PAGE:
BY OLIVIA SKIBIEL | EDITORIAL INTERN
The quote “Imagine what you could do if you knew you couldn’t fail” stood out to me as I read this essay, “Perfect Day,” written by professional surfer, Carissa Moore. Reading on, I came to be more familiar with who Carissa was, and why she was writing the article. The goal of her article is to inform the readers about how women’s surfing is making changes and becoming more competitive as the years go on. To set the stage, she states that it is with self-talk about how she believes in herself, and knows that this is the time, and is what she was made to do, played a key role in her triumph. Carissa Moore was the 2015 World Surf League women’s champion, one of the biggest titles in sports. She competed against Sally Fitzgibbons, one of the top surfers in the world. As the wave of her perfect 10 score came crashing in, Carissa could feel the excitement within her. Throughout the heat, Carissa had many great runs, but nothing compared to the last wave of the competition, and ultimately the one that topped off her victory. “I let go completely and just surfed from my heart.” In previous years, Moore had failed over and over again in the same competition where she was now competing. Down in the beginning of the quarterfinals of the 2015 WSL championships, she had one thought: just let go and don’t stop, just like the men do. Men don’t beat themselves up when they make a mistake, they just move on. Women, on the other hand, think about the mistake too often after it has passed, which affects future opportunities and outcomes.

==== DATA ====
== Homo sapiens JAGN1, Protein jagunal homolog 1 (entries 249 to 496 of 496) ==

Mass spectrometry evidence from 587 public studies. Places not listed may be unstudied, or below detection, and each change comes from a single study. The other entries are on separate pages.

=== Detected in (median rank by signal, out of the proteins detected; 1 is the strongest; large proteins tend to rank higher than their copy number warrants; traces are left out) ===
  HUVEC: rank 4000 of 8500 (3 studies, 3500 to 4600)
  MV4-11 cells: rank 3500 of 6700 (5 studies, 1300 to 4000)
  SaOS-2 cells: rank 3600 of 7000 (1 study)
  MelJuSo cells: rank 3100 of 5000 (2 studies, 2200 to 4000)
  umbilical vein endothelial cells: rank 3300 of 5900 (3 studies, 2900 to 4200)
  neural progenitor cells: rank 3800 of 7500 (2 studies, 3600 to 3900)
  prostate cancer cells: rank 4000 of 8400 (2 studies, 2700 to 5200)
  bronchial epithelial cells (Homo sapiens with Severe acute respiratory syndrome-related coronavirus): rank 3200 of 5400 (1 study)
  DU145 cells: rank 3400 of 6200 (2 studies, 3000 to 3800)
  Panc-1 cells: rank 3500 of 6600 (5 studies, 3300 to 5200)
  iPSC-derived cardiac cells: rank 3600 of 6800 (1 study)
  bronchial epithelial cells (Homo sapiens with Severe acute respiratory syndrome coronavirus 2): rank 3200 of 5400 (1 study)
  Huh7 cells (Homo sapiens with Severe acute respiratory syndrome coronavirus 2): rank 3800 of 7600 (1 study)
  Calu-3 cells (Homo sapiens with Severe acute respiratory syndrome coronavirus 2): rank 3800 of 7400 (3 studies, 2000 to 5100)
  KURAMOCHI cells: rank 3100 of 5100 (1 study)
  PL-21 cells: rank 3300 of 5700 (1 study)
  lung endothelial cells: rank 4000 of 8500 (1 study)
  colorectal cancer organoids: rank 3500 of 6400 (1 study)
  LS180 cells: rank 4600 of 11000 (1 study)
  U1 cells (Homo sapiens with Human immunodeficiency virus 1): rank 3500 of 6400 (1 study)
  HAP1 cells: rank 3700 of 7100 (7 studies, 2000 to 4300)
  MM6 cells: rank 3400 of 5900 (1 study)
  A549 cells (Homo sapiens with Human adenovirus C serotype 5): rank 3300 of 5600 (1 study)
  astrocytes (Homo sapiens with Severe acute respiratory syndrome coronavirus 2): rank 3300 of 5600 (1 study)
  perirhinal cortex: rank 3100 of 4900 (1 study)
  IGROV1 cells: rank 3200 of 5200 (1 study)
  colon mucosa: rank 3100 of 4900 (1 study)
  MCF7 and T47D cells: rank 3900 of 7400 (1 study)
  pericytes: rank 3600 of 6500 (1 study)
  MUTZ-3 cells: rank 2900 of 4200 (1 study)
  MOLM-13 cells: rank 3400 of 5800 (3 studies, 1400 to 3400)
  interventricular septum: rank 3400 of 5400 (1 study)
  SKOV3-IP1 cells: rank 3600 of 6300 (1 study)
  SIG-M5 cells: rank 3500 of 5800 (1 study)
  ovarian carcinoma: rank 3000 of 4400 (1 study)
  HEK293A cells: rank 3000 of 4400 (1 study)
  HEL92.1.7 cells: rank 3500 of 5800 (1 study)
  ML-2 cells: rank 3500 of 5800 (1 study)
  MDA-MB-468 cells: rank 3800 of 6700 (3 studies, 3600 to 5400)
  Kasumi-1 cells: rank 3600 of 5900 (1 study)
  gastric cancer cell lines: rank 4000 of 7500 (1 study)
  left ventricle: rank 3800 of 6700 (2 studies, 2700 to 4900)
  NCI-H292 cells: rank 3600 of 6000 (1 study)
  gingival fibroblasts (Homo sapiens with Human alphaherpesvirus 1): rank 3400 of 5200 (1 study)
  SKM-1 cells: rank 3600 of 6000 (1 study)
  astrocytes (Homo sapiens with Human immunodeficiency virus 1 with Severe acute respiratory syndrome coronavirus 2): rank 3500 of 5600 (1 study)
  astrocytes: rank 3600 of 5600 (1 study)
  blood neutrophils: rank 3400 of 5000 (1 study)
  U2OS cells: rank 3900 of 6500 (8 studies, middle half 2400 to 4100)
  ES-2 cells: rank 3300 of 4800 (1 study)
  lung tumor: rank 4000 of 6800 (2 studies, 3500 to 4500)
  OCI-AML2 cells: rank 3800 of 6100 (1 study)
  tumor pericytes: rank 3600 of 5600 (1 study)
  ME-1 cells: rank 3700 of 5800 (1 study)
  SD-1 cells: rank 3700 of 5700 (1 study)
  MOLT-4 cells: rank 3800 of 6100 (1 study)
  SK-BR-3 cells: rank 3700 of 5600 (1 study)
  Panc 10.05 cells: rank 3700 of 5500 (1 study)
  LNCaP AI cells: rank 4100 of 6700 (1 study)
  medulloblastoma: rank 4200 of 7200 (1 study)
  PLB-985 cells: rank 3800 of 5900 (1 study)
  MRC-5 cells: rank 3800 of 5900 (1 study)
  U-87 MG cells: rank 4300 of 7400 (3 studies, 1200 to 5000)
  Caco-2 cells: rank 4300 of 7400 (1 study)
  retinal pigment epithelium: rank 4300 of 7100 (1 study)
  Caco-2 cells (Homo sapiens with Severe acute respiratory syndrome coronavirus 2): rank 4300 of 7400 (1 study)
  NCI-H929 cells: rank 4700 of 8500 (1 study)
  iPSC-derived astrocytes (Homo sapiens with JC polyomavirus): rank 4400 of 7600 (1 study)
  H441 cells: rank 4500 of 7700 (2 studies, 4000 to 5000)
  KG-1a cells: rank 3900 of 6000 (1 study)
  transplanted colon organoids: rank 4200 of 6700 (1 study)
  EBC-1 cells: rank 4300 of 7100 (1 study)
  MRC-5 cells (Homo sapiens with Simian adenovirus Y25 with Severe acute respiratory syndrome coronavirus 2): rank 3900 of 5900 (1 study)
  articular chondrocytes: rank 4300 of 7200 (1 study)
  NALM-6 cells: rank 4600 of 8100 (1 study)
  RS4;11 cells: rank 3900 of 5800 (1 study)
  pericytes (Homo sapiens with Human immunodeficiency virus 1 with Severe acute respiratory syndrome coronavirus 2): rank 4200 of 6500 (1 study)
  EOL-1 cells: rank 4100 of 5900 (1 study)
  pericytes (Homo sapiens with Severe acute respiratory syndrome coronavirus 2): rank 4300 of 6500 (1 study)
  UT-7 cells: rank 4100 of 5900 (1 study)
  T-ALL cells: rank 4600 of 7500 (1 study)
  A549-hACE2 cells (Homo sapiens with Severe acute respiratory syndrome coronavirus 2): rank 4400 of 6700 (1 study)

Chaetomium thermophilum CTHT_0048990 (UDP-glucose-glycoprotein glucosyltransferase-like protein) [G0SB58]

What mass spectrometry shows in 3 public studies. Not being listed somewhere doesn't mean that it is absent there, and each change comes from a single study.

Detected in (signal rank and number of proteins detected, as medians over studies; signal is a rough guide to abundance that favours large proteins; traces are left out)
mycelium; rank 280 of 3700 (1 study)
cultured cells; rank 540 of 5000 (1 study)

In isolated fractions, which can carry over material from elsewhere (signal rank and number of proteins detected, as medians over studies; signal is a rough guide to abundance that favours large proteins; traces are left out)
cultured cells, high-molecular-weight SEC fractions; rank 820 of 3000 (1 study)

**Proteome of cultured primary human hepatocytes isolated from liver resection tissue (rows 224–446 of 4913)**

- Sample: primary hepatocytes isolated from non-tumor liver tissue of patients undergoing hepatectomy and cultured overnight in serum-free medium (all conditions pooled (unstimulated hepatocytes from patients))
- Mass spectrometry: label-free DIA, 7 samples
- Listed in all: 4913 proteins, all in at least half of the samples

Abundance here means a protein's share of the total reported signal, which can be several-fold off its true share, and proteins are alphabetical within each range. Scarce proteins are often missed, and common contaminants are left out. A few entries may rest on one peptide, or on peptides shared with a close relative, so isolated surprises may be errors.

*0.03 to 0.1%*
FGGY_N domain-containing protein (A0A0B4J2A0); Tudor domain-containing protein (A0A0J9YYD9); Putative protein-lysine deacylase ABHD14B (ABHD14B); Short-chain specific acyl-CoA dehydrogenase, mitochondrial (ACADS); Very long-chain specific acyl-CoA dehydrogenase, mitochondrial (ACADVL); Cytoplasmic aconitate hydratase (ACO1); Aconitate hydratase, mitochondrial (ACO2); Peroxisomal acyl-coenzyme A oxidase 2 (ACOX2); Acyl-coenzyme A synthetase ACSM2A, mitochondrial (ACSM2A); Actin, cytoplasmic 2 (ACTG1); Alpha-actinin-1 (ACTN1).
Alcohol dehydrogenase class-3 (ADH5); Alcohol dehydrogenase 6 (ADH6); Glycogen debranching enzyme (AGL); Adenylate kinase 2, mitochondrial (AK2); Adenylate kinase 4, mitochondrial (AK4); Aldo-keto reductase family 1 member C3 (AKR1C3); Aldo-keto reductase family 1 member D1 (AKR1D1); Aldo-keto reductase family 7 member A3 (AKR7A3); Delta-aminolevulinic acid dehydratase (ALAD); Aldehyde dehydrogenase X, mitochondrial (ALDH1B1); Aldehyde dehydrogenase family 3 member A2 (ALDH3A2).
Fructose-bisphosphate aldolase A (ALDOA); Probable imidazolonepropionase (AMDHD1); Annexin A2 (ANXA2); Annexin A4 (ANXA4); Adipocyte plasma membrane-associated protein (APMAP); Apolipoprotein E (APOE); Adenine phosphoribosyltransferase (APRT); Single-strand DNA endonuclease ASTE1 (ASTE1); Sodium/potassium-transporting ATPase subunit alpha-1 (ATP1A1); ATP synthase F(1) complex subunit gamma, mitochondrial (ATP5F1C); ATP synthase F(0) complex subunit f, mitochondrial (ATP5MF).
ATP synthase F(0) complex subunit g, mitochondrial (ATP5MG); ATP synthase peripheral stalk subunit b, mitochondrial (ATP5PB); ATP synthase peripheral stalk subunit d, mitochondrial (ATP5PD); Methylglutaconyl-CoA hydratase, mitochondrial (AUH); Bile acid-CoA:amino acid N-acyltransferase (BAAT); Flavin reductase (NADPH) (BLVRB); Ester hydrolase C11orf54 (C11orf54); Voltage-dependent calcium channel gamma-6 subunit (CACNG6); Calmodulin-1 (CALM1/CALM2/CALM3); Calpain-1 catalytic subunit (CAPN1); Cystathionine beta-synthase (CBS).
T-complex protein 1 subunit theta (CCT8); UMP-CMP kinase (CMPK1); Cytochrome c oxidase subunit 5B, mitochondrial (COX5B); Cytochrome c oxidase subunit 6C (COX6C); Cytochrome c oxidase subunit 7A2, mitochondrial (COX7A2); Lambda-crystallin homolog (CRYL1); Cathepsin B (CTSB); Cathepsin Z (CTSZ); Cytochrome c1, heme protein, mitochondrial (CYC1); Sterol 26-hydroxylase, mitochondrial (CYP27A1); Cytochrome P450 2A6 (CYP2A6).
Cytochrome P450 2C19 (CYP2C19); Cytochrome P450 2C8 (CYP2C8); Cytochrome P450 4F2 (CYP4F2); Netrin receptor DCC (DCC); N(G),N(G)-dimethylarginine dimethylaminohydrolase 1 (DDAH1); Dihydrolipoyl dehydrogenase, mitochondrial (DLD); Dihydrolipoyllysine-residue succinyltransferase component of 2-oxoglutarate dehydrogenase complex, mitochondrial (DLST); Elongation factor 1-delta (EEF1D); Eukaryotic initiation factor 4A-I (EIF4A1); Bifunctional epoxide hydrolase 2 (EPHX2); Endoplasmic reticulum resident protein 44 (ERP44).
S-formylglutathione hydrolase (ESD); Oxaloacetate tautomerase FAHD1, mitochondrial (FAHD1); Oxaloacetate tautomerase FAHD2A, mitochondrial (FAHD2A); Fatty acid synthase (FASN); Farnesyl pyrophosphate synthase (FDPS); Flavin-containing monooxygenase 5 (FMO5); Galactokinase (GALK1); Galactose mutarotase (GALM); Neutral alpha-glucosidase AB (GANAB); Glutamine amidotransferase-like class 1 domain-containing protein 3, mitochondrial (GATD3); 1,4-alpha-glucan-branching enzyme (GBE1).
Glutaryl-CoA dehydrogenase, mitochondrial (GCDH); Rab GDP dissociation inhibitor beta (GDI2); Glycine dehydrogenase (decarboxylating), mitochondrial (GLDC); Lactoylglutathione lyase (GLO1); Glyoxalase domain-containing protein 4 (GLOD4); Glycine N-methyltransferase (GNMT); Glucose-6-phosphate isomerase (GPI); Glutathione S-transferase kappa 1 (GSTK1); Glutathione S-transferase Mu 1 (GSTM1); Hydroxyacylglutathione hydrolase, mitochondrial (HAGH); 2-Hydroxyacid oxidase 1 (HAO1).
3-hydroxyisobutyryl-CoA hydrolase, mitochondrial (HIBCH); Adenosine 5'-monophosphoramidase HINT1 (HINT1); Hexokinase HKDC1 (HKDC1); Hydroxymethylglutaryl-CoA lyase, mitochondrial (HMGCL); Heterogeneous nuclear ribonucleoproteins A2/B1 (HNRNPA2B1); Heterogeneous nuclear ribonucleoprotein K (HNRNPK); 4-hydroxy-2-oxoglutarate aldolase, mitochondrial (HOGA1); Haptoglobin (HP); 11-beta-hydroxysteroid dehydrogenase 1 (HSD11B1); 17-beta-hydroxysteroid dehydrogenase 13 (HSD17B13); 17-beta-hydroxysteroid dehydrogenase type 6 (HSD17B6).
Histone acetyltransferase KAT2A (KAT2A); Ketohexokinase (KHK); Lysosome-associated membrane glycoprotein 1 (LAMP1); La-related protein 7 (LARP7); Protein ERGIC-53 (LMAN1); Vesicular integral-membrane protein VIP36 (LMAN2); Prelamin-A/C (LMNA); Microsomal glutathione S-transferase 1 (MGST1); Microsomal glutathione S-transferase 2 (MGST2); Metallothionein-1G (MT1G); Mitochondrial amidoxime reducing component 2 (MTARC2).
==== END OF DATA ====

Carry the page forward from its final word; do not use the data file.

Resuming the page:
“By not letting up, anybody can accomplish whatever they set their mind to, and be successful.” – Olivia Skibiel
Moore is proud to be a woman athlete because she states that women’s leagues are getting more competitive each year. The rise of girl athletes in the world of surfing is stunning, and more girls are gaining respect for what they do. More girls are being given chances to earn their spot and get waves. Although girl surfers are gaining more public respect, the world of sports for women isn’t only growing in surfing, but in all competitive sports. To end the essay, Moore talks about how young girls have the technology to watch the surfing championships and can follow their favorite surfers easier than when she was young. When she was a young girl, learning to surf, “the uncles” would watch over all the young kids surfing off the coast of Maui. They would watch the kids grow up and teach them all about the sport. Nowadays, Carissa Moore would like to be more involved with that and quotes “Maybe soon it won’t just be the uncles keeping an eye on all the surf spots… it’ll be the aunties too.” By saying this, Carissa shows how women are starting to make an impact and rise up to the “level” the boys are at.
Moreover, this article stood out to me because of her connection to doing the thing she loves, and how optimistic Carissa is about women’s sports on the rise. The message of this article is that through all the negativity surrounding the women’s athletics – whether it be basketball, soccer, softball, or any sport – remain positive and believe in your capabilities to overcome any situation. Personally, I can connect to this essay because I have found myself in situations where even if I already knew that I would come out on top, I still performed to the best of my ability. By not letting up, anybody can accomplish whatever they set their mind to, and be successful. While many people had their skeptics about Carissa winning, she proved herself time and time again, and that’s what it takes to be a champion at any level.